Taking a look at Github Enterprise Server & Github Connect

Introduction

For today’s post we’re going to take a look at GitHub Connect … It’s the link between the On-Premises installation of GitHub Enterprise Server and the popular SaaS offering (as we all have come to love it) called GitHub. 😉

 

Installing GitHub Enterprise Server (on Azure)

So my journey for today started with registering for the GitHub Enterprise Trial, where I decided to install it on Azure… as my “On Premises” location.

Before pressing the “Deploy to Azure”-button, I did download the license file…

Followed by deploying the GitHub Enterprise Server to my Azure Subscription ;

Before that one actually started, we do need to foresee some parameters. Though it’s a very simple set of parameters.

After about 6,5 minutes the deployment finishes…

And you can access the portal on the DNS name linked to the NIC of the server you deployed ;

There we upload our license file and enter the admin password ;

You can then choose the installation type, where I went for the “New Install” ;

Here you are prompted with the option to add additional authorized SSH keys ;

And with the SSH access, we can even access the operating system level of the server (as you would expect) ;

Now let’s do some changes, and save. The instance will now finish up the installation process.

And once done, the button to “Visit your instance” will be enabled.

 

Configuring your GitHub Enterprise Server

Upon the first visit you’ll be prompted to create the admin account ;

And let’s create our first organization ;

Add members to it…

And … what about our first repository?

Where we have the same user experience as we would have with GitHub.com ;

 

Enabling GitHub Connect

Now let’s enable GitHub Connect. Browse to “Settings” and navigate to “Enterprise account settings” ;

Here you click on “GitHub Connect” ;

And then press the nice green button “Enable GitHub Connect” ;

If you see the following… Then your GitHub.com account is not linked to a GitHub Enterprise organization ;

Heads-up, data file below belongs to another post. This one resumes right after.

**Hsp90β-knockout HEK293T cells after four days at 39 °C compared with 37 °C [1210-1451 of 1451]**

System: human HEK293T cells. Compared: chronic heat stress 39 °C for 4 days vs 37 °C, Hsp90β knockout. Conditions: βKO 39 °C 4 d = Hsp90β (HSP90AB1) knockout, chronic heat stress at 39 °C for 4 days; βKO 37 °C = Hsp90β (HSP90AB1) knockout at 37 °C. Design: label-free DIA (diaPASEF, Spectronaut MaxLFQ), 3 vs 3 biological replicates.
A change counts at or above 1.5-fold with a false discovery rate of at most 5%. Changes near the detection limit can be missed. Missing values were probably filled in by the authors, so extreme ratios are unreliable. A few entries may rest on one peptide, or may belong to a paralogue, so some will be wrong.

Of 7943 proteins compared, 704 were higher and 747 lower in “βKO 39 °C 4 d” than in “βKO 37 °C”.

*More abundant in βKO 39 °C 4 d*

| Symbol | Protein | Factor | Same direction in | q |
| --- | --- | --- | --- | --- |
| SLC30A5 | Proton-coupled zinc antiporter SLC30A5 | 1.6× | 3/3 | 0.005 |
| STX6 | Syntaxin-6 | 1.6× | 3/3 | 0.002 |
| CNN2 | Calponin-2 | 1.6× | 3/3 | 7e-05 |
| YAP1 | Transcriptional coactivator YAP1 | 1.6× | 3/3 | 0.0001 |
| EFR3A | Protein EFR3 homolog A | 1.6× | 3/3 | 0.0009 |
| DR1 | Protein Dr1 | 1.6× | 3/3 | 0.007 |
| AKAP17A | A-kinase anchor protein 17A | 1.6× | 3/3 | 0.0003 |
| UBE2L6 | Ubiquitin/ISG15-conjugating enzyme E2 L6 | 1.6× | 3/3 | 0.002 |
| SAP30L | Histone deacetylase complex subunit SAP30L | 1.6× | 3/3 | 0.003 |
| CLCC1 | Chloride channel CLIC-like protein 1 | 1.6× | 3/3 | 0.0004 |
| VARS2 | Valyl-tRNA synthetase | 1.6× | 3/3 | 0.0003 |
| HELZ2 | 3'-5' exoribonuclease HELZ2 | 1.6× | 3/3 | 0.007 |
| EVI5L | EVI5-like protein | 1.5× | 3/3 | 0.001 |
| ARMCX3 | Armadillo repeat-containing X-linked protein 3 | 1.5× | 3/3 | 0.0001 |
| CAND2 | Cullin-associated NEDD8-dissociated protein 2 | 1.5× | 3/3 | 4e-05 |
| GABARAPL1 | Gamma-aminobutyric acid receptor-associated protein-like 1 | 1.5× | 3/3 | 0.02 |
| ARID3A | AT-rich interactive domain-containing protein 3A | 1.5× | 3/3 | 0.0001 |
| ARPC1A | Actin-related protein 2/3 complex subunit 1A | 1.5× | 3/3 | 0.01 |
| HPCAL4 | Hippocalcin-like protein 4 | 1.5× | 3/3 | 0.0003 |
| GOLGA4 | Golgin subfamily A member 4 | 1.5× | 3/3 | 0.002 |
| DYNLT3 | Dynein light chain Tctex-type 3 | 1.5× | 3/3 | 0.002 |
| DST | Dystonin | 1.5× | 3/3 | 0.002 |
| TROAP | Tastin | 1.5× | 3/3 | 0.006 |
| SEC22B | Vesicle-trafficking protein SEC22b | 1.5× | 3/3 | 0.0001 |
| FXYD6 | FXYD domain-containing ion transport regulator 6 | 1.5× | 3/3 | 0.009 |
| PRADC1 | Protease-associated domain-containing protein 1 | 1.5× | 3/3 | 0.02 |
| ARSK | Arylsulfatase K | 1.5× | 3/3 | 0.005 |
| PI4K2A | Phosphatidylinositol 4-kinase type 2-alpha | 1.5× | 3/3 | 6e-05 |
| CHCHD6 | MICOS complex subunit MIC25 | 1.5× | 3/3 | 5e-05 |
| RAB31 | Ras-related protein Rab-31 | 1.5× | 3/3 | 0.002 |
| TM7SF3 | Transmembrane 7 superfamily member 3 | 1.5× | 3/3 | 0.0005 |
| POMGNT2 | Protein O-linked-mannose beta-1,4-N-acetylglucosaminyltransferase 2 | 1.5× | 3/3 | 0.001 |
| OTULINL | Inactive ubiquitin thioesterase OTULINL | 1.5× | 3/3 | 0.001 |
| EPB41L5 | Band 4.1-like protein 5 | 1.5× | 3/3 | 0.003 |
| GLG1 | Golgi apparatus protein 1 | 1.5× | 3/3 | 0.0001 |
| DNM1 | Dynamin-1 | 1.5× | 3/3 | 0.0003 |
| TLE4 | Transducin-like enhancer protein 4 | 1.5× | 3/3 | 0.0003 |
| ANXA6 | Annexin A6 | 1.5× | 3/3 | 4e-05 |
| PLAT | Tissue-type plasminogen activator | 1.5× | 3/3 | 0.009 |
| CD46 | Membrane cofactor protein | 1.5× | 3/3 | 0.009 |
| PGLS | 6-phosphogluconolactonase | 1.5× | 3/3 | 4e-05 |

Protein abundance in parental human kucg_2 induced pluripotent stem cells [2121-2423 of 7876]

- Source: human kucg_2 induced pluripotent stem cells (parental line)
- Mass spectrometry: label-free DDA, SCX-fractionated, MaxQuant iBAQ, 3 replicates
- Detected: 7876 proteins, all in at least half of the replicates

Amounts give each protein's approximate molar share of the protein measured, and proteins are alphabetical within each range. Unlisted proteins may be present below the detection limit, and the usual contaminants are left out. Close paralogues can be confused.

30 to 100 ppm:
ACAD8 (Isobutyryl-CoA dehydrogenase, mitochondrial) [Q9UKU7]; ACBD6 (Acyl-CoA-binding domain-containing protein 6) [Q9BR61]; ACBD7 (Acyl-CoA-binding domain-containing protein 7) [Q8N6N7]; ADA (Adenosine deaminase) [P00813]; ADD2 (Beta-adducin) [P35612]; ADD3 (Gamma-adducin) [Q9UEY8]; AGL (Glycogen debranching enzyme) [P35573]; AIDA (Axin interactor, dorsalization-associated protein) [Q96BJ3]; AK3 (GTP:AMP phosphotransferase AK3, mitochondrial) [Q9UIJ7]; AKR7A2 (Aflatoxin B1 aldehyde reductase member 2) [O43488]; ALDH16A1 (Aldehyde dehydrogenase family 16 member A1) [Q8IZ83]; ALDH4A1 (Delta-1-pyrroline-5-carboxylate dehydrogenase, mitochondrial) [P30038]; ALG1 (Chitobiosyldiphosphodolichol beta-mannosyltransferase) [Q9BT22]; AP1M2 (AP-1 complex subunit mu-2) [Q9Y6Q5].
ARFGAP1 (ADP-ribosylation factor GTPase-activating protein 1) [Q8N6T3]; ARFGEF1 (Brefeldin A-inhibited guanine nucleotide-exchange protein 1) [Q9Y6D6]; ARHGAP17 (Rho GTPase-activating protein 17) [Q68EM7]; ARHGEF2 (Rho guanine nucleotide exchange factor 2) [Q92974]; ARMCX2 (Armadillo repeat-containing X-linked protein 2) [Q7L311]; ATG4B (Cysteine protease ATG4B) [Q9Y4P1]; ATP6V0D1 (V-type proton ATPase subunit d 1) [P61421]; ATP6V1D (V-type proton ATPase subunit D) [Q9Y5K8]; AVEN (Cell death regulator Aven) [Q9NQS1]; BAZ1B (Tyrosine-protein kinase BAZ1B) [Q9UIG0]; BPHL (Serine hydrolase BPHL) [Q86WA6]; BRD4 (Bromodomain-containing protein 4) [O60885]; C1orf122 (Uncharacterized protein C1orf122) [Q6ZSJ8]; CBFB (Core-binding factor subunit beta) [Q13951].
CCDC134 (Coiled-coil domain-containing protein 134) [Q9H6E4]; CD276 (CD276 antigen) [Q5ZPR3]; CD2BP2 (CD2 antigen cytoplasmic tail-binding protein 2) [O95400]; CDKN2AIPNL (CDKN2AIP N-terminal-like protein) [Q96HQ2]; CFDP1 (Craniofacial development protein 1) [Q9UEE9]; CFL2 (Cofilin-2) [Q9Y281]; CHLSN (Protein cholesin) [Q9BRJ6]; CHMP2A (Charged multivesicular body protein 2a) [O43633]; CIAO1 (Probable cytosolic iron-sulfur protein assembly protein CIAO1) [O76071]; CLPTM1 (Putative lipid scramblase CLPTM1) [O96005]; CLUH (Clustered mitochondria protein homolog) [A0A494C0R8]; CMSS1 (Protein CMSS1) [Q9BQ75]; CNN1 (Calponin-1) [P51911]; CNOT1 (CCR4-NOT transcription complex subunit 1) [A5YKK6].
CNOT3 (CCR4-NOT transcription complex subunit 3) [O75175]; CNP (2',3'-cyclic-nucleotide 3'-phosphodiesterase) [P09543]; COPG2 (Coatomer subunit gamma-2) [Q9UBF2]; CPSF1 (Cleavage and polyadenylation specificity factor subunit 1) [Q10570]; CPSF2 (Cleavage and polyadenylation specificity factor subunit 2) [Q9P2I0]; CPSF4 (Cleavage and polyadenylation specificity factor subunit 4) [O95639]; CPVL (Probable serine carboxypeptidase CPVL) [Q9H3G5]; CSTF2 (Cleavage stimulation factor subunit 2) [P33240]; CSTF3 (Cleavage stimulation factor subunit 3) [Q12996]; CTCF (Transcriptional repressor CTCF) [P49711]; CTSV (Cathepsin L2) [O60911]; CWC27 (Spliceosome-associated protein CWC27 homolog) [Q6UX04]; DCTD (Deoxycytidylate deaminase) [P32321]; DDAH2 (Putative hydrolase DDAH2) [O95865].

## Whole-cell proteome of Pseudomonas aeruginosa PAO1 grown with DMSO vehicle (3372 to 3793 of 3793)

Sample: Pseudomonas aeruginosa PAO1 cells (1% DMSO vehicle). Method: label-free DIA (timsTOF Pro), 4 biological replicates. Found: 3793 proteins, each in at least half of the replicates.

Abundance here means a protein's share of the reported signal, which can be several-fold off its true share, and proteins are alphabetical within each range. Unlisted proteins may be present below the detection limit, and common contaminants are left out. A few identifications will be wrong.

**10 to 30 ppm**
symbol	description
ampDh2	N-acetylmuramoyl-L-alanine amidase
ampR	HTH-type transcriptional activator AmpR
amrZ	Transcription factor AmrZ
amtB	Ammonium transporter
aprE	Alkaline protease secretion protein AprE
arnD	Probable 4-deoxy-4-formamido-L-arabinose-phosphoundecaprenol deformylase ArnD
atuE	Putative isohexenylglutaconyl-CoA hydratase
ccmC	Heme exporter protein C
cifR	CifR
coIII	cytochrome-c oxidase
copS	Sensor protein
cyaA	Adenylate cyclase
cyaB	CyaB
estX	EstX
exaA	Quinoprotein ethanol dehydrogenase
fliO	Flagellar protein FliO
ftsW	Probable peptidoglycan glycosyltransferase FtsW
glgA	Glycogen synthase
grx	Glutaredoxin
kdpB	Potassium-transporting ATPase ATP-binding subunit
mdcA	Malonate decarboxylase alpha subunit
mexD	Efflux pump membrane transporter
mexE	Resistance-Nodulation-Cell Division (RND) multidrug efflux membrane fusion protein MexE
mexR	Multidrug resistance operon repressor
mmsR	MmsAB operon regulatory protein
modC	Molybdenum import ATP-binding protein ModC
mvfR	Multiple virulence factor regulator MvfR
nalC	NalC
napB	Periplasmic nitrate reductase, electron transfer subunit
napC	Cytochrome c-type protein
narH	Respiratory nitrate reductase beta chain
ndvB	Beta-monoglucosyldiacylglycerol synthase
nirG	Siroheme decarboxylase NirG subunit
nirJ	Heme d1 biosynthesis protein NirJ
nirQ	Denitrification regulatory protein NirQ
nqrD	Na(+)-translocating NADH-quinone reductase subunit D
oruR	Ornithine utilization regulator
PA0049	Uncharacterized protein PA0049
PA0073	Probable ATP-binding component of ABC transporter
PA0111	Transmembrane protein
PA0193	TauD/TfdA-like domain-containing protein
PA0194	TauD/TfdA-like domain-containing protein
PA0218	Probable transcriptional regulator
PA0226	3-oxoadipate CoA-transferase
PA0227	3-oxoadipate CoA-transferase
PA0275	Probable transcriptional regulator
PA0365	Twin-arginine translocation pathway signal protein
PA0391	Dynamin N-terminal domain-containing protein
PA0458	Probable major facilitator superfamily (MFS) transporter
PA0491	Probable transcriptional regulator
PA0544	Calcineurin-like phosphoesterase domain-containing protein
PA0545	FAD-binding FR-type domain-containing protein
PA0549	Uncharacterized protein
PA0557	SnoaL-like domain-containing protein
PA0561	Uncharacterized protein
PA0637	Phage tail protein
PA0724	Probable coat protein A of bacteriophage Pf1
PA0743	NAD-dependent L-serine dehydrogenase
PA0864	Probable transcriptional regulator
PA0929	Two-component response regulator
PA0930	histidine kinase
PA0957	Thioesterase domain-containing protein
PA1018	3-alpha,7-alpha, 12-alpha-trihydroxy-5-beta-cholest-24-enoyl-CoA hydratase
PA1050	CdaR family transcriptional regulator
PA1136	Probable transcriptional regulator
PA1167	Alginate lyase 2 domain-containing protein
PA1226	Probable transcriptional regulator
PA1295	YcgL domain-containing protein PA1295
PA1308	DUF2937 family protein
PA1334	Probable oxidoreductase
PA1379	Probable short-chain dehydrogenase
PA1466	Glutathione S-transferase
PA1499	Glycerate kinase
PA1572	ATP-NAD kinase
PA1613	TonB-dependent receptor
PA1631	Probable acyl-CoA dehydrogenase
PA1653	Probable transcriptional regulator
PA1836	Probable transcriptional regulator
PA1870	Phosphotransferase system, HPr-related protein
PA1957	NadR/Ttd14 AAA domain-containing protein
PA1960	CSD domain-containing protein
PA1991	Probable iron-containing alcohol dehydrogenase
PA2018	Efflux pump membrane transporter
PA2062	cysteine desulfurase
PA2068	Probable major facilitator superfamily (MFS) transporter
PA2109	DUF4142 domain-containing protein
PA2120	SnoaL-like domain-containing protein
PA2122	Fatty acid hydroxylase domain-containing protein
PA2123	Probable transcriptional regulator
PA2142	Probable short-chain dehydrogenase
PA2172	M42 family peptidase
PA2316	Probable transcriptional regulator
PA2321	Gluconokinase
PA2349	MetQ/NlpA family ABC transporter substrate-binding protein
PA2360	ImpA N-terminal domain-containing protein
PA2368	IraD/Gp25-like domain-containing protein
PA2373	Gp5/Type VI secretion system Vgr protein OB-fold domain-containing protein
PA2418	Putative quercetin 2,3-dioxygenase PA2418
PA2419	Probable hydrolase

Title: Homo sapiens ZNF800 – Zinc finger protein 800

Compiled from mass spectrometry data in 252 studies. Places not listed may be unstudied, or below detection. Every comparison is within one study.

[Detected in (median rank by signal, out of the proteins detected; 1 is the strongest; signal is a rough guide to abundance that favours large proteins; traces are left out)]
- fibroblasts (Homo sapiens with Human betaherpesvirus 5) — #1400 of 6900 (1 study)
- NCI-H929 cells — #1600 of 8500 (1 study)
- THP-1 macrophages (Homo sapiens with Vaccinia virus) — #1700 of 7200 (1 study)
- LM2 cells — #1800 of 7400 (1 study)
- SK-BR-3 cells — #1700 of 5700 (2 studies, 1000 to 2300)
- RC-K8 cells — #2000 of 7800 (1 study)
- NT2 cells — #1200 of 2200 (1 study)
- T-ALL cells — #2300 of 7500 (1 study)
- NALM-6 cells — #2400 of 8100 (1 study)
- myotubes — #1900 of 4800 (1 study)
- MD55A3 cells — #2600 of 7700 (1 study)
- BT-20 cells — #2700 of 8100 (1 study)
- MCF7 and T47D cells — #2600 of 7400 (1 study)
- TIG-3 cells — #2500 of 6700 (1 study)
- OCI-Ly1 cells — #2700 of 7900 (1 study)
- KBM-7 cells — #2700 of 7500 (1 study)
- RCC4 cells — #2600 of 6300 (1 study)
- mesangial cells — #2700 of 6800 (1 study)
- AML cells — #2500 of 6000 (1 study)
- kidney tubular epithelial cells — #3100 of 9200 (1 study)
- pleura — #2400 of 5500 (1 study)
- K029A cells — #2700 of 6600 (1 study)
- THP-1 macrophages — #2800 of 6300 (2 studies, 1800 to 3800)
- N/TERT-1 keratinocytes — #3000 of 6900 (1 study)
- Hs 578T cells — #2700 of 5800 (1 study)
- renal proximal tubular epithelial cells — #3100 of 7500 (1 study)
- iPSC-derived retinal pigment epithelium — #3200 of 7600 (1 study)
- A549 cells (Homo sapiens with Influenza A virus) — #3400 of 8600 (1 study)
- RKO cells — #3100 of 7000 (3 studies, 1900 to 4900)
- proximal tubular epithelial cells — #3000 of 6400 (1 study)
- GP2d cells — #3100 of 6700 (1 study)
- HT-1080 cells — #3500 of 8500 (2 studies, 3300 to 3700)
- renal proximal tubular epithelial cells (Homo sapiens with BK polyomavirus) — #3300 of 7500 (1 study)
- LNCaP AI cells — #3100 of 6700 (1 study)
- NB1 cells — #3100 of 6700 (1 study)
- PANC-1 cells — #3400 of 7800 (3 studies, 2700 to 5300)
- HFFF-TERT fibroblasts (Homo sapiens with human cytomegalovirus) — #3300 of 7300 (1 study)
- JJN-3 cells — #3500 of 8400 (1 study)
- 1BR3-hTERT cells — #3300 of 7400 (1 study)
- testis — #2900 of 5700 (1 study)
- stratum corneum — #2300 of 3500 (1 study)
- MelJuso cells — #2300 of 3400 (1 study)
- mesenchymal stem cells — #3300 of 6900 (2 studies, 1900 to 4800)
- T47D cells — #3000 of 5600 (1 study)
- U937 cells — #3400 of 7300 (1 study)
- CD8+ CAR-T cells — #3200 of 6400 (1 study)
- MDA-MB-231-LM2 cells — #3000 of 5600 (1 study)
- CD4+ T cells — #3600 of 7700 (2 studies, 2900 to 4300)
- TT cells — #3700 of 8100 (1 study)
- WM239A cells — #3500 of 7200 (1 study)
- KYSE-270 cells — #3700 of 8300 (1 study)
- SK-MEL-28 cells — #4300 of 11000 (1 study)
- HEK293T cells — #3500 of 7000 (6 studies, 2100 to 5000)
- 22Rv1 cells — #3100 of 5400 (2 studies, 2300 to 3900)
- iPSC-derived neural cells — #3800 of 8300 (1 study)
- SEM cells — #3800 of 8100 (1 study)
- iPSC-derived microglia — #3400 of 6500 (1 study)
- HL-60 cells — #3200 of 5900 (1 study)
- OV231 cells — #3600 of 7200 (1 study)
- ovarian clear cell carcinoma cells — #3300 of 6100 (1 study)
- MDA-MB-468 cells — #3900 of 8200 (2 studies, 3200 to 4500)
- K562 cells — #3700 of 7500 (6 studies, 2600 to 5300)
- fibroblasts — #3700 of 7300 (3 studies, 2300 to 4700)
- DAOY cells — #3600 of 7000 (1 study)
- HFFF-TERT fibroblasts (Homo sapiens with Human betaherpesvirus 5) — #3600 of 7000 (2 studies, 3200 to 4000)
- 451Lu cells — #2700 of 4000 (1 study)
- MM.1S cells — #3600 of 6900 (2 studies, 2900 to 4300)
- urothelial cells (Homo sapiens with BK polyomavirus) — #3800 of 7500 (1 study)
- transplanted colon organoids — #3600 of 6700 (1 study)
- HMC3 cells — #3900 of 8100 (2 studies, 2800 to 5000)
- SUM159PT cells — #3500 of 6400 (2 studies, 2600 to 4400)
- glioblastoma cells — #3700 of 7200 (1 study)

So I quickly registered for a trial …

Boom, that’s done!

Giving me an additional organization…

And now that organization will become available in our private GitHub Enterprise ;

Press”Connect”, and you’ll be linked up, where you can enable/disable certain capabilities ;

Taking a look on GitHub.com, at the organization, you’ll see a “GitHub Connect”-option too. Which will show which GitHub Enterprise Servers are linked to that organization.

 

Let’s test the connect(ion)

So let’s search…

Though it did not give any results. It appears that I did not enable the search on GitHub.com. Let’s enable it…

Boom…

And then try searching…

You’ll see that it will fail to show local results ;

But there is also the “GitHub.com results” pane, which will show the GitHub.com results ;

 

If we go to “Advanced”, we can also select “GitHub.com” as environment. ;

Which will take us immediately to that pane ;

 

Closing Thoughts

Personally I was wondering what the “Hybrid integration” between GitHub.com and GitHub Enterprise Server would look like. Here I was pleasantly surprised! The user experience between both are almost identical, or at least as much as you would expect. In the quick test, I limited my test to the search aspect.

Though when looking at the documentation, the GitHub Connect will unlock the following ;

Where I can surely see the fit for several organizations.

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